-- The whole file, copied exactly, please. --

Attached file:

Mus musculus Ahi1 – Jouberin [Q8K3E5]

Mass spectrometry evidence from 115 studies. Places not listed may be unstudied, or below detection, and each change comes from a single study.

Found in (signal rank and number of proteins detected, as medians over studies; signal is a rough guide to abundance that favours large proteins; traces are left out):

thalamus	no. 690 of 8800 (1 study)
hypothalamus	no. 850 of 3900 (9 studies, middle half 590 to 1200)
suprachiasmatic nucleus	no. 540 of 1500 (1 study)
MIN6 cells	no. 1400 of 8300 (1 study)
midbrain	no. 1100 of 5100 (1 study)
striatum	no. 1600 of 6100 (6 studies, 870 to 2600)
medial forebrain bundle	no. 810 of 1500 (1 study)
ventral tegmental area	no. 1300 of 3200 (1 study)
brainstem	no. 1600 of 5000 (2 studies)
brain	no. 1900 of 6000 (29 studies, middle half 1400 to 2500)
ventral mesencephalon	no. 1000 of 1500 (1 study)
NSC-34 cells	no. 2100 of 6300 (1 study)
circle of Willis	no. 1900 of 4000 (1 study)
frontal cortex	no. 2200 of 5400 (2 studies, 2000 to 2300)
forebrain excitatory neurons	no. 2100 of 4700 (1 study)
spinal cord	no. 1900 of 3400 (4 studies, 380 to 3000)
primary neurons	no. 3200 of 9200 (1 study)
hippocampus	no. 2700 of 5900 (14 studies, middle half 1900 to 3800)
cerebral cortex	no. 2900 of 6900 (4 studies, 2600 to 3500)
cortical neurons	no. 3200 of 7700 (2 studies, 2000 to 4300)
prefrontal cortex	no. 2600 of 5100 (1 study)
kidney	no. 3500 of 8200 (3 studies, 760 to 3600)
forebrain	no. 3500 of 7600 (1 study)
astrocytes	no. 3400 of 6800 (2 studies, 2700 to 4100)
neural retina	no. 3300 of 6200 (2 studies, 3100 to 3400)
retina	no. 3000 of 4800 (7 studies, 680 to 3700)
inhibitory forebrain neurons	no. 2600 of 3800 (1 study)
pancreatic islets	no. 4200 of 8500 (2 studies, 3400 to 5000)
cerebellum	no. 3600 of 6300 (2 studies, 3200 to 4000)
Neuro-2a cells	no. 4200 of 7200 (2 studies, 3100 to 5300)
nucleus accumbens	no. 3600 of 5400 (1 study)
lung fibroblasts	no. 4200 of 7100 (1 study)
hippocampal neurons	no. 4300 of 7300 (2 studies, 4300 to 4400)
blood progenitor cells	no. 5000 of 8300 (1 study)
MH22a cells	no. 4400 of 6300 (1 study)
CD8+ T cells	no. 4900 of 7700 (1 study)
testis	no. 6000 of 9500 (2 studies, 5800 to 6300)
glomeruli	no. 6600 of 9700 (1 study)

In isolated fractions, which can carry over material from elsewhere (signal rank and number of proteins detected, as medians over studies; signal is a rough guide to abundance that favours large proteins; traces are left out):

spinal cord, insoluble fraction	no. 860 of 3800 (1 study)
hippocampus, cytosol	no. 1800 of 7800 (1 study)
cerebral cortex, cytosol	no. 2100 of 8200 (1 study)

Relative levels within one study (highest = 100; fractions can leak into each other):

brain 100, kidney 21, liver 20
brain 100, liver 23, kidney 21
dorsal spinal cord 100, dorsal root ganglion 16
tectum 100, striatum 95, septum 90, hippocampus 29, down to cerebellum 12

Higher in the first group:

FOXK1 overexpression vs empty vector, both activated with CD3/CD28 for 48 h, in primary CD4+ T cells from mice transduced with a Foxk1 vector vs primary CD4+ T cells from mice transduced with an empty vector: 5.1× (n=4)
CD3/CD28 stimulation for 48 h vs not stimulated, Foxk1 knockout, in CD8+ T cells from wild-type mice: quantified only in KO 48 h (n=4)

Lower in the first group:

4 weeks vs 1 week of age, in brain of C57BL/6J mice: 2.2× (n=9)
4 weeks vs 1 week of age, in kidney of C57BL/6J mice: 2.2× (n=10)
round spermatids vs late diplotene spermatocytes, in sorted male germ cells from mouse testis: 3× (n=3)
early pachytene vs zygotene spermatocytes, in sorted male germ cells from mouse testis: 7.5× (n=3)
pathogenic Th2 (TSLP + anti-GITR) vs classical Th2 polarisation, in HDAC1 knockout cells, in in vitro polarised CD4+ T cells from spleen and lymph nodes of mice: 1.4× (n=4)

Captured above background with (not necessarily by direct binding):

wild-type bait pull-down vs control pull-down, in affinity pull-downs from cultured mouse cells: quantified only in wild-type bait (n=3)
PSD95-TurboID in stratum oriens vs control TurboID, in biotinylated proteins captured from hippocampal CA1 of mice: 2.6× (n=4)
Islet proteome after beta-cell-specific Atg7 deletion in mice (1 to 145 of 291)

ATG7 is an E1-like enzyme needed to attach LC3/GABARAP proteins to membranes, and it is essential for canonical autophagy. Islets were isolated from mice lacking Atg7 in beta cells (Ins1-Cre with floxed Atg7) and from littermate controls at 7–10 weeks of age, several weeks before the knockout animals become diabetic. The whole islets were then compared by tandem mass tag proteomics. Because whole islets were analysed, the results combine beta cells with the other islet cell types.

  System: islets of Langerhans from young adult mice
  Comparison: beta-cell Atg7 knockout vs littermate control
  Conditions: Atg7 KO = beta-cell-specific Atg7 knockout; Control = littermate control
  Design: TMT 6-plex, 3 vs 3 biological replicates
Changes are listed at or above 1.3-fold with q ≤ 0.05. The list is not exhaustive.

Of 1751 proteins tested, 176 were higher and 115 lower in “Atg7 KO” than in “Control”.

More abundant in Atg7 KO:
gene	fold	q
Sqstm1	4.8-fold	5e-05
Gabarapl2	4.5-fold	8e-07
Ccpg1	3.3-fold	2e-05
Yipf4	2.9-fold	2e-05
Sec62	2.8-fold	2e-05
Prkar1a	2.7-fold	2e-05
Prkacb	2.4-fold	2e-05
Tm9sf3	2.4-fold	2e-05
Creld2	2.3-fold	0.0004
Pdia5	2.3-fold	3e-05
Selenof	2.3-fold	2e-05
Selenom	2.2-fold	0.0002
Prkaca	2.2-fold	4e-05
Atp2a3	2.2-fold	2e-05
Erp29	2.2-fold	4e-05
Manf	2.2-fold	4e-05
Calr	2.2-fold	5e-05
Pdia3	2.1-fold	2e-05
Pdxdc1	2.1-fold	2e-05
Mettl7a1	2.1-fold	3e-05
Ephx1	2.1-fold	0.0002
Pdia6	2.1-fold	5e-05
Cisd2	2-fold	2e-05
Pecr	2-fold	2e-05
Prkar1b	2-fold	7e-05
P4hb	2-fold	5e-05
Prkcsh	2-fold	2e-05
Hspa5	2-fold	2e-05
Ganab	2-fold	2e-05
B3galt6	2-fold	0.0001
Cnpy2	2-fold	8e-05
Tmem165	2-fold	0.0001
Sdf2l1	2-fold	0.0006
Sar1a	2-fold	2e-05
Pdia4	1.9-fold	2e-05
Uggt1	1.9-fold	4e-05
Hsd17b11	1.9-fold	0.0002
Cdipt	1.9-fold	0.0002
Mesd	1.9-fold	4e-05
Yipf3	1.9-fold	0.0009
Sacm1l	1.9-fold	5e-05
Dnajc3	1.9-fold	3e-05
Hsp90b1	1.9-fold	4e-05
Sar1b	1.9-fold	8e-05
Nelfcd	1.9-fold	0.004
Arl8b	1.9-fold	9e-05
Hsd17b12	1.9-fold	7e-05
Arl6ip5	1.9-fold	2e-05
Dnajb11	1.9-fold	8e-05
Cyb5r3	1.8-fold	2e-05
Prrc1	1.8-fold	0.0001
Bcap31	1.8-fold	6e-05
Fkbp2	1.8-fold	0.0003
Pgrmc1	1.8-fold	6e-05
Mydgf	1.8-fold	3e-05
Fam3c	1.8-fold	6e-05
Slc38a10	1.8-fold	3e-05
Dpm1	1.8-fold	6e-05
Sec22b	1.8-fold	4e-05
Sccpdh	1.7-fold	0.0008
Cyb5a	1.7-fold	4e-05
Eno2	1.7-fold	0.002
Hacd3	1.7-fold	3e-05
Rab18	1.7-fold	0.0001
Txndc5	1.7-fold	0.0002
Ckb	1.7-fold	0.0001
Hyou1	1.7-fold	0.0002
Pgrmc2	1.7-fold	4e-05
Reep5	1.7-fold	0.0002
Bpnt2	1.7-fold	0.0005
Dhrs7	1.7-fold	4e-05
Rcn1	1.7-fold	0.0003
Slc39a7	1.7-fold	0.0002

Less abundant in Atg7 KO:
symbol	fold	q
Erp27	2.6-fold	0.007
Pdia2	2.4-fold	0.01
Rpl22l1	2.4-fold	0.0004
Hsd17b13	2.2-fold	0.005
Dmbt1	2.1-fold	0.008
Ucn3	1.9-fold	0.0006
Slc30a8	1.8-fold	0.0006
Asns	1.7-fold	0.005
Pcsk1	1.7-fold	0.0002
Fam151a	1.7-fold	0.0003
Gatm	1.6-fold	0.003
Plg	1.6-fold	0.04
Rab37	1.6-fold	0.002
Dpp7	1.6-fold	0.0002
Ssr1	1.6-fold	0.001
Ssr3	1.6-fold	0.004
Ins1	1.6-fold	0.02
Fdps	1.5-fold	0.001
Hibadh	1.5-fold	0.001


Mus musculus Ahi1 – Jouberin [Q8K3E5]

Mass spectrometry evidence from 115 studies. Places not listed may be unstudied, or below detection, and each change comes from a single study.

Found in (signal rank and number of proteins detected, as medians over studies; signal is a rough guide to abundance that favours large proteins; traces are left out):

thalamus	no. 690 of 8800 (1 study)
hypothalamus	no. 850 of 3900 (9 studies, middle half 590 to 1200)
suprachiasmatic nucleus	no. 540 of 1500 (1 study)
MIN6 cells	no. 1400 of 8300 (1 study)
midbrain	no. 1100 of 5100 (1 study)
striatum	no. 1600 of 6100 (6 studies, 870 to 2600)
medial forebrain bundle	no. 810 of 1500 (1 study)
ventral tegmental area	no. 1300 of 3200 (1 study)
brainstem	no. 1600 of 5000 (2 studies)
brain	no. 1900 of 6000 (29 studies, middle half 1400 to 2500)
ventral mesencephalon	no. 1000 of 1500 (1 study)
NSC-34 cells	no. 2100 of 6300 (1 study)
circle of Willis	no. 1900 of 4000 (1 study)
frontal cortex	no. 2200 of 5400 (2 studies, 2000 to 2300)
forebrain excitatory neurons	no. 2100 of 4700 (1 study)
spinal cord	no. 1900 of 3400 (4 studies, 380 to 3000)
primary neurons	no. 3200 of 9200 (1 study)
hippocampus	no. 2700 of 5900 (14 studies, middle half 1900 to 3800)
cerebral cortex	no. 2900 of 6900 (4 studies, 2600 to 3500)
cortical neurons	no. 3200 of 7700 (2 studies, 2000 to 4300)
prefrontal cortex	no. 2600 of 5100 (1 study)
kidney	no. 3500 of 8200 (3 studies, 760 to 3600)
forebrain	no. 3500 of 7600 (1 study)
astrocytes	no. 3400 of 6800 (2 studies, 2700 to 4100)
neural retina	no. 3300 of 6200 (2 studies, 3100 to 3400)
retina	no. 3000 of 4800 (7 studies, 680 to 3700)
inhibitory forebrain neurons	no. 2600 of 3800 (1 study)
pancreatic islets	no. 4200 of 8500 (2 studies, 3400 to 5000)
cerebellum	no. 3600 of 6300 (2 studies, 3200 to 4000)
Neuro-2a cells	no. 4200 of 7200 (2 studies, 3100 to 5300)
nucleus accumbens	no. 3600 of 5400 (1 study)
lung fibroblasts	no. 4200 of 7100 (1 study)
hippocampal neurons	no. 4300 of 7300 (2 studies, 4300 to 4400)
blood progenitor cells	no. 5000 of 8300 (1 study)
MH22a cells	no. 4400 of 6300 (1 study)
CD8+ T cells	no. 4900 of 7700 (1 study)
testis	no. 6000 of 9500 (2 studies, 5800 to 6300)
glomeruli	no. 6600 of 9700 (1 study)

In isolated fractions, which can carry over material from elsewhere (signal rank and number of proteins detected, as medians over studies; signal is a rough guide to abundance that favours large proteins; traces are left out):

spinal cord, insoluble fraction	no. 860 of 3800 (1 study)
hippocampus, cytosol	no. 1800 of 7800 (1 study)
cerebral cortex, cytosol	no. 2100 of 8200 (1 study)

Relative levels within one study (highest = 100; fractions can leak into each other):

brain 100, kidney 21, liver 20
brain 100, liver 23, kidney 21
dorsal spinal cord 100, dorsal root ganglion 16
tectum 100, striatum 95, septum 90, hippocampus 29, down to cerebellum 12

Higher in the first group:

FOXK1 overexpression vs empty vector, both activated with CD3/CD28 for 48 h, in primary CD4+ T cells from mice transduced with a Foxk1 vector vs primary CD4+ T cells from mice transduced with an empty vector: 5.1× (n=4)
CD3/CD28 stimulation for 48 h vs not stimulated, Foxk1 knockout, in CD8+ T cells from wild-type mice: quantified only in KO 48 h (n=4)

Lower in the first group:

4 weeks vs 1 week of age, in brain of C57BL/6J mice: 2.2× (n=9)
4 weeks vs 1 week of age, in kidney of C57BL/6J mice: 2.2× (n=10)
round spermatids vs late diplotene spermatocytes, in sorted male germ cells from mouse testis: 3× (n=3)
early pachytene vs zygotene spermatocytes, in sorted male germ cells from mouse testis: 7.5× (n=3)
pathogenic Th2 (TSLP + anti-GITR) vs classical Th2 polarisation, in HDAC1 knockout cells, in in vitro polarised CD4+ T cells from spleen and lymph nodes of mice: 1.4× (n=4)

Captured above background with (not necessarily by direct binding):

wild-type bait pull-down vs control pull-down, in affinity pull-downs from cultured mouse cells: quantified only in wild-type bait (n=3)
PSD95-TurboID in stratum oriens vs control TurboID, in biotinylated proteins captured from hippocampal CA1 of mice: 2.6× (n=4)
Islet proteome after beta-cell-specific Atg7 deletion in mice (1 to 145 of 291)

ATG7 is an E1-like enzyme needed to attach LC3/GABARAP proteins to membranes, and it is essential for canonical autophagy. Islets were isolated from mice lacking Atg7 in beta cells (Ins1-Cre with floxed Atg7) and from littermate controls at 7–10 weeks of age, several weeks before the knockout animals become diabetic. The whole islets were then compared by tandem mass tag proteomics. Because whole islets were analysed, the results combine beta cells with the other islet cell types.

  System: islets of Langerhans from young adult mice
  Comparison: beta-cell Atg7 knockout vs littermate control
  Conditions: Atg7 KO = beta-cell-specific Atg7 knockout; Control = littermate control
  Design: TMT 6-plex, 3 vs 3 biological replicates
Changes are listed at or above 1.3-fold with q ≤ 0.05. The list is not exhaustive.

Of 1751 proteins tested, 176 were higher and 115 lower in “Atg7 KO” than in “Control”.

More abundant in Atg7 KO:
gene	fold	q
Sqstm1	4.8-fold	5e-05
Gabarapl2	4.5-fold	8e-07
Ccpg1	3.3-fold	2e-05
Yipf4	2.9-fold	2e-05
Sec62	2.8-fold	2e-05
Prkar1a	2.7-fold	2e-05
Prkacb	2.4-fold	2e-05
Tm9sf3	2.4-fold	2e-05
Creld2	2.3-fold	0.0004
Pdia5	2.3-fold	3e-05
Selenof	2.3-fold	2e-05
Selenom	2.2-fold	0.0002
Prkaca	2.2-fold	4e-05
Atp2a3	2.2-fold	2e-05
Erp29	2.2-fold	4e-05
Manf	2.2-fold	4e-05
Calr	2.2-fold	5e-05
Pdia3	2.1-fold	2e-05
Pdxdc1	2.1-fold	2e-05
Mettl7a1	2.1-fold	3e-05
Ephx1	2.1-fold	0.0002
Pdia6	2.1-fold	5e-05
Cisd2	2-fold	2e-05
Pecr	2-fold	2e-05
Prkar1b	2-fold	7e-05
P4hb	2-fold	5e-05
Prkcsh	2-fold	2e-05
Hspa5	2-fold	2e-05
Ganab	2-fold	2e-05
B3galt6	2-fold	0.0001
Cnpy2	2-fold	8e-05
Tmem165	2-fold	0.0001
Sdf2l1	2-fold	0.0006
Sar1a	2-fold	2e-05
Pdia4	1.9-fold	2e-05
Uggt1	1.9-fold	4e-05
Hsd17b11	1.9-fold	0.0002
Cdipt	1.9-fold	0.0002
Mesd	1.9-fold	4e-05
Yipf3	1.9-fold	0.0009
Sacm1l	1.9-fold	5e-05
Dnajc3	1.9-fold	3e-05
Hsp90b1	1.9-fold	4e-05
Sar1b	1.9-fold	8e-05
Nelfcd	1.9-fold	0.004
Arl8b	1.9-fold	9e-05
Hsd17b12	1.9-fold	7e-05
Arl6ip5	1.9-fold	2e-05
Dnajb11	1.9-fold	8e-05
Cyb5r3	1.8-fold	2e-05
Prrc1	1.8-fold	0.0001
Bcap31	1.8-fold	6e-05
Fkbp2	1.8-fold	0.0003
Pgrmc1	1.8-fold	6e-05
Mydgf	1.8-fold	3e-05
Fam3c	1.8-fold	6e-05
Slc38a10	1.8-fold	3e-05
Dpm1	1.8-fold	6e-05
Sec22b	1.8-fold	4e-05
Sccpdh	1.7-fold	0.0008
Cyb5a	1.7-fold	4e-05
Eno2	1.7-fold	0.002
Hacd3	1.7-fold	3e-05
Rab18	1.7-fold	0.0001
Txndc5	1.7-fold	0.0002
Ckb	1.7-fold	0.0001
Hyou1	1.7-fold	0.0002
Pgrmc2	1.7-fold	4e-05
Reep5	1.7-fold	0.0002
Bpnt2	1.7-fold	0.0005
Dhrs7	1.7-fold	4e-05
Rcn1	1.7-fold	0.0003
Slc39a7	1.7-fold	0.0002

Less abundant in Atg7 KO:
symbol	fold	q
Erp27	2.6-fold	0.007
Pdia2	2.4-fold	0.01
Rpl22l1	2.4-fold	0.0004
Hsd17b13	2.2-fold	0.005
Dmbt1	2.1-fold	0.008
Ucn3	1.9-fold	0.0006
Slc30a8	1.8-fold	0.0006
Asns	1.7-fold	0.005
Pcsk1	1.7-fold	0.0002
Fam151a	1.7-fold	0.0003
Gatm	1.6-fold	0.003
Plg	1.6-fold	0.04
Rab37	1.6-fold	0.002
Dpp7	1.6-fold	0.0002
Ssr1	1.6-fold	0.001
Ssr3	1.6-fold	0.004
Ins1	1.6-fold	0.02
Fdps	1.5-fold	0.001
Hibadh	1.5-fold	0.001